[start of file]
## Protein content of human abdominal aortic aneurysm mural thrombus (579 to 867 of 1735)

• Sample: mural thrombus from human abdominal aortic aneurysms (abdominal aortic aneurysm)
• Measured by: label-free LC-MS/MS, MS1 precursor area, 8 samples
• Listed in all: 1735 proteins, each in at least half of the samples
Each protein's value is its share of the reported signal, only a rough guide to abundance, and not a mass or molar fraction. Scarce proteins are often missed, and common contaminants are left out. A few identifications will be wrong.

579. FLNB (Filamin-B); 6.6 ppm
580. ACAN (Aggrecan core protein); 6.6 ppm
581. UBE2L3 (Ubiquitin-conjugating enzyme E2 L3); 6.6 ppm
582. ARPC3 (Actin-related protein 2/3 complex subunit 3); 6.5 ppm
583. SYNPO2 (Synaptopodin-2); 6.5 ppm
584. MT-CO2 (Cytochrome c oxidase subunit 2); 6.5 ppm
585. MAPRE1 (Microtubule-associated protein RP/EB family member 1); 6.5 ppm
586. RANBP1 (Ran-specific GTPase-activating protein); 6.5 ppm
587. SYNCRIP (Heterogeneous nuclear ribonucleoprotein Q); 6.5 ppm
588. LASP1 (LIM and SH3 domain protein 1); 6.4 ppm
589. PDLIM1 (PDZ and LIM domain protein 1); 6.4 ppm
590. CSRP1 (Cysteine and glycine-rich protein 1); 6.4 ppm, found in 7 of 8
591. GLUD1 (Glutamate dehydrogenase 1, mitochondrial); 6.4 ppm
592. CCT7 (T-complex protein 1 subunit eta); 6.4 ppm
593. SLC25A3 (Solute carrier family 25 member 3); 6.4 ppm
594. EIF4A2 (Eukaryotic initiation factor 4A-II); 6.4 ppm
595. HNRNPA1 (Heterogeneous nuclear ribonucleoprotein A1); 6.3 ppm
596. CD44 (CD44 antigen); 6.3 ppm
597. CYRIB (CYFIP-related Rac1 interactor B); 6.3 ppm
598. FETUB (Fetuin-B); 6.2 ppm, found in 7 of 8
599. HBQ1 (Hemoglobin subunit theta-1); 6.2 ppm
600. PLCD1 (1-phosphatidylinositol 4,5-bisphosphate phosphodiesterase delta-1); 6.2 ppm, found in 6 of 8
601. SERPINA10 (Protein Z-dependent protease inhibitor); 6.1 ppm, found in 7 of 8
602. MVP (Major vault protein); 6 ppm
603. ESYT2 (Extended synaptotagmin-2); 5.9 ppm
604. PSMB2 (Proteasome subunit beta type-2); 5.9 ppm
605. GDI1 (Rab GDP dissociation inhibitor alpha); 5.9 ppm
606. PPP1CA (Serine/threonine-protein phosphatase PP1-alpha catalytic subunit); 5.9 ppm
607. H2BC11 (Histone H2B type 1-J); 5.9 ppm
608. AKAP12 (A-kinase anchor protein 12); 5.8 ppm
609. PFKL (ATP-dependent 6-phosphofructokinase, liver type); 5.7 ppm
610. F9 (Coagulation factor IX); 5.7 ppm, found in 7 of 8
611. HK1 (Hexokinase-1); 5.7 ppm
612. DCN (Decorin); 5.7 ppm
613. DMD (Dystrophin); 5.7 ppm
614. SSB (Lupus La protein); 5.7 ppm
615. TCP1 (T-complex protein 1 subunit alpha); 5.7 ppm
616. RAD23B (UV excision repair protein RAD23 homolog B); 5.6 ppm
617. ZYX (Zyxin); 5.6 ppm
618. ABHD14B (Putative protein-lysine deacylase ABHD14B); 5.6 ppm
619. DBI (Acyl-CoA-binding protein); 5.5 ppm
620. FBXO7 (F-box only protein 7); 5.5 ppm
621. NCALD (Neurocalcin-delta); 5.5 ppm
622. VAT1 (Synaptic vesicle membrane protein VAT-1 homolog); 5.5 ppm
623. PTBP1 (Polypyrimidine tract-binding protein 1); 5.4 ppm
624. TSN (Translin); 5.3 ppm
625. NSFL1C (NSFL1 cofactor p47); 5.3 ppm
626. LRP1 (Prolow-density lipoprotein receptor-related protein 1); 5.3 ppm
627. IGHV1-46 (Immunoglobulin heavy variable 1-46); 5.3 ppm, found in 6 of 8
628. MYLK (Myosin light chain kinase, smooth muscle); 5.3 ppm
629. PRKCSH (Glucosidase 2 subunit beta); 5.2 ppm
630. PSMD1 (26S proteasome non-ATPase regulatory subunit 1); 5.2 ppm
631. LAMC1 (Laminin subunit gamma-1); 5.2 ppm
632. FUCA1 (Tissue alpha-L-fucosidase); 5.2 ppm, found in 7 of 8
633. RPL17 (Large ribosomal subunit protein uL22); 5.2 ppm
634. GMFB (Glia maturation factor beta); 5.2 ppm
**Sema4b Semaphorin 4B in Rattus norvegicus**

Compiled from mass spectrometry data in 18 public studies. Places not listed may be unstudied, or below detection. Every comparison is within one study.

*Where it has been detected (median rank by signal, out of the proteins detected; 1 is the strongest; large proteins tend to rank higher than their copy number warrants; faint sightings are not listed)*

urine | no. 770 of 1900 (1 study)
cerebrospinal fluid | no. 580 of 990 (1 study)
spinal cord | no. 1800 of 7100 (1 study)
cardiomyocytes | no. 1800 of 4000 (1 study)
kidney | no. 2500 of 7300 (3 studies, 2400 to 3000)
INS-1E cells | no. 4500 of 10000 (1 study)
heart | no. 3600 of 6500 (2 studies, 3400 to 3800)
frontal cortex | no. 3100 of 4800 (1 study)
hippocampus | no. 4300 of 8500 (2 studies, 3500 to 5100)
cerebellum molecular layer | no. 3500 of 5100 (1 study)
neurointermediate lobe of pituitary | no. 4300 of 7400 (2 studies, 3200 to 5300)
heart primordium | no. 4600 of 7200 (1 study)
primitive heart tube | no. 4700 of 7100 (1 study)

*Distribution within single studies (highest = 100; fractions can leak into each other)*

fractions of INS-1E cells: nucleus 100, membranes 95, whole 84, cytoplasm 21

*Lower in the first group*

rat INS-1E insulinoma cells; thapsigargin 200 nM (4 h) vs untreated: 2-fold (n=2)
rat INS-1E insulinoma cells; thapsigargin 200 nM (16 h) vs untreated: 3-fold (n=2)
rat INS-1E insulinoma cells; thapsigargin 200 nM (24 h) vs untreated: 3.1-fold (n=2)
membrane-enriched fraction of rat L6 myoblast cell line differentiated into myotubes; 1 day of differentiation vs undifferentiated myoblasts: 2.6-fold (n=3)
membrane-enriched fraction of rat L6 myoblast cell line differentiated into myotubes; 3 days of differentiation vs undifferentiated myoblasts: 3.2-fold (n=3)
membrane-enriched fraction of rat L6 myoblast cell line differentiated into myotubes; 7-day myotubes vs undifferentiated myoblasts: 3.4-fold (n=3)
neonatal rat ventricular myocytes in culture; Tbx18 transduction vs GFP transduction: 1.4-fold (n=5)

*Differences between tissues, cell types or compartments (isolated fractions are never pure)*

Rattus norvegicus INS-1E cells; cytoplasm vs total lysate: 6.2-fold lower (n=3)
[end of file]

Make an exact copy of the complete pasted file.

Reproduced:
## Protein content of human abdominal aortic aneurysm mural thrombus (579 to 867 of 1735)

• Sample: mural thrombus from human abdominal aortic aneurysms (abdominal aortic aneurysm)
• Measured by: label-free LC-MS/MS, MS1 precursor area, 8 samples
• Listed in all: 1735 proteins, each in at least half of the samples
Each protein's value is its share of the reported signal, only a rough guide to abundance, and not a mass or molar fraction. Scarce proteins are often missed, and common contaminants are left out. A few identifications will be wrong.

579. FLNB (Filamin-B); 6.6 ppm
580. ACAN (Aggrecan core protein); 6.6 ppm
581. UBE2L3 (Ubiquitin-conjugating enzyme E2 L3); 6.6 ppm
582. ARPC3 (Actin-related protein 2/3 complex subunit 3); 6.5 ppm
583. SYNPO2 (Synaptopodin-2); 6.5 ppm
584. MT-CO2 (Cytochrome c oxidase subunit 2); 6.5 ppm
585. MAPRE1 (Microtubule-associated protein RP/EB family member 1); 6.5 ppm
586. RANBP1 (Ran-specific GTPase-activating protein); 6.5 ppm
587. SYNCRIP (Heterogeneous nuclear ribonucleoprotein Q); 6.5 ppm
588. LASP1 (LIM and SH3 domain protein 1); 6.4 ppm
589. PDLIM1 (PDZ and LIM domain protein 1); 6.4 ppm
590. CSRP1 (Cysteine and glycine-rich protein 1); 6.4 ppm, found in 7 of 8
591. GLUD1 (Glutamate dehydrogenase 1, mitochondrial); 6.4 ppm
592. CCT7 (T-complex protein 1 subunit eta); 6.4 ppm
593. SLC25A3 (Solute carrier family 25 member 3); 6.4 ppm
594. EIF4A2 (Eukaryotic initiation factor 4A-II); 6.4 ppm
595. HNRNPA1 (Heterogeneous nuclear ribonucleoprotein A1); 6.3 ppm
596. CD44 (CD44 antigen); 6.3 ppm
597. CYRIB (CYFIP-related Rac1 interactor B); 6.3 ppm
598. FETUB (Fetuin-B); 6.2 ppm, found in 7 of 8
599. HBQ1 (Hemoglobin subunit theta-1); 6.2 ppm
600. PLCD1 (1-phosphatidylinositol 4,5-bisphosphate phosphodiesterase delta-1); 6.2 ppm, found in 6 of 8
601. SERPINA10 (Protein Z-dependent protease inhibitor); 6.1 ppm, found in 7 of 8
602. MVP (Major vault protein); 6 ppm
603. ESYT2 (Extended synaptotagmin-2); 5.9 ppm
604. PSMB2 (Proteasome subunit beta type-2); 5.9 ppm
605. GDI1 (Rab GDP dissociation inhibitor alpha); 5.9 ppm
606. PPP1CA (Serine/threonine-protein phosphatase PP1-alpha catalytic subunit); 5.9 ppm
607. H2BC11 (Histone H2B type 1-J); 5.9 ppm
608. AKAP12 (A-kinase anchor protein 12); 5.8 ppm
609. PFKL (ATP-dependent 6-phosphofructokinase, liver type); 5.7 ppm
610. F9 (Coagulation factor IX); 5.7 ppm, found in 7 of 8
611. HK1 (Hexokinase-1); 5.7 ppm
612. DCN (Decorin); 5.7 ppm
613. DMD (Dystrophin); 5.7 ppm
614. SSB (Lupus La protein); 5.7 ppm
615. TCP1 (T-complex protein 1 subunit alpha); 5.7 ppm
616. RAD23B (UV excision repair protein RAD23 homolog B); 5.6 ppm
617. ZYX (Zyxin); 5.6 ppm
618. ABHD14B (Putative protein-lysine deacylase ABHD14B); 5.6 ppm
619. DBI (Acyl-CoA-binding protein); 5.5 ppm
620. FBXO7 (F-box only protein 7); 5.5 ppm
621. NCALD (Neurocalcin-delta); 5.5 ppm
622. VAT1 (Synaptic vesicle membrane protein VAT-1 homolog); 5.5 ppm
623. PTBP1 (Polypyrimidine tract-binding protein 1); 5.4 ppm
624. TSN (Translin); 5.3 ppm
625. NSFL1C (NSFL1 cofactor p47); 5.3 ppm
626. LRP1 (Prolow-density lipoprotein receptor-related protein 1); 5.3 ppm
627. IGHV1-46 (Immunoglobulin heavy variable 1-46); 5.3 ppm, found in 6 of 8
628. MYLK (Myosin light chain kinase, smooth muscle); 5.3 ppm
629. PRKCSH (Glucosidase 2 subunit beta); 5.2 ppm
630. PSMD1 (26S proteasome non-ATPase regulatory subunit 1); 5.2 ppm
631. LAMC1 (Laminin subunit gamma-1); 5.2 ppm
632. FUCA1 (Tissue alpha-L-fucosidase); 5.2 ppm, found in 7 of 8
633. RPL17 (Large ribosomal subunit protein uL22); 5.2 ppm
634. GMFB (Glia maturation factor beta); 5.2 ppm
**Sema4b Semaphorin 4B in Rattus norvegicus**

Compiled from mass spectrometry data in 18 public studies. Places not listed may be unstudied, or below detection. Every comparison is within one study.

*Where it has been detected (median rank by signal, out of the proteins detected; 1 is the strongest; large proteins tend to rank higher than their copy number warrants; faint sightings are not listed)*

urine | no. 770 of 1900 (1 study)
cerebrospinal fluid | no. 580 of 990 (1 study)
spinal cord | no. 1800 of 7100 (1 study)
cardiomyocytes | no. 1800 of 4000 (1 study)
kidney | no. 2500 of 7300 (3 studies, 2400 to 3000)
INS-1E cells | no. 4500 of 10000 (1 study)
heart | no. 3600 of 6500 (2 studies, 3400 to 3800)
frontal cortex | no. 3100 of 4800 (1 study)
hippocampus | no. 4300 of 8500 (2 studies, 3500 to 5100)
cerebellum molecular layer | no. 3500 of 5100 (1 study)
neurointermediate lobe of pituitary | no. 4300 of 7400 (2 studies, 3200 to 5300)
heart primordium | no. 4600 of 7200 (1 study)
primitive heart tube | no. 4700 of 7100 (1 study)

*Distribution within single studies (highest = 100; fractions can leak into each other)*

fractions of INS-1E cells: nucleus 100, membranes 95, whole 84, cytoplasm 21

*Lower in the first group*

rat INS-1E insulinoma cells; thapsigargin 200 nM (4 h) vs untreated: 2-fold (n=2)
rat INS-1E insulinoma cells; thapsigargin 200 nM (16 h) vs untreated: 3-fold (n=2)
rat INS-1E insulinoma cells; thapsigargin 200 nM (24 h) vs untreated: 3.1-fold (n=2)
membrane-enriched fraction of rat L6 myoblast cell line differentiated into myotubes; 1 day of differentiation vs undifferentiated myoblasts: 2.6-fold (n=3)
membrane-enriched fraction of rat L6 myoblast cell line differentiated into myotubes; 3 days of differentiation vs undifferentiated myoblasts: 3.2-fold (n=3)
membrane-enriched fraction of rat L6 myoblast cell line differentiated into myotubes; 7-day myotubes vs undifferentiated myoblasts: 3.4-fold (n=3)
neonatal rat ventricular myocytes in culture; Tbx18 transduction vs GFP transduction: 1.4-fold (n=5)

*Differences between tissues, cell types or compartments (isolated fractions are never pure)*

Rattus norvegicus INS-1E cells; cytoplasm vs total lysate: 6.2-fold lower (n=3)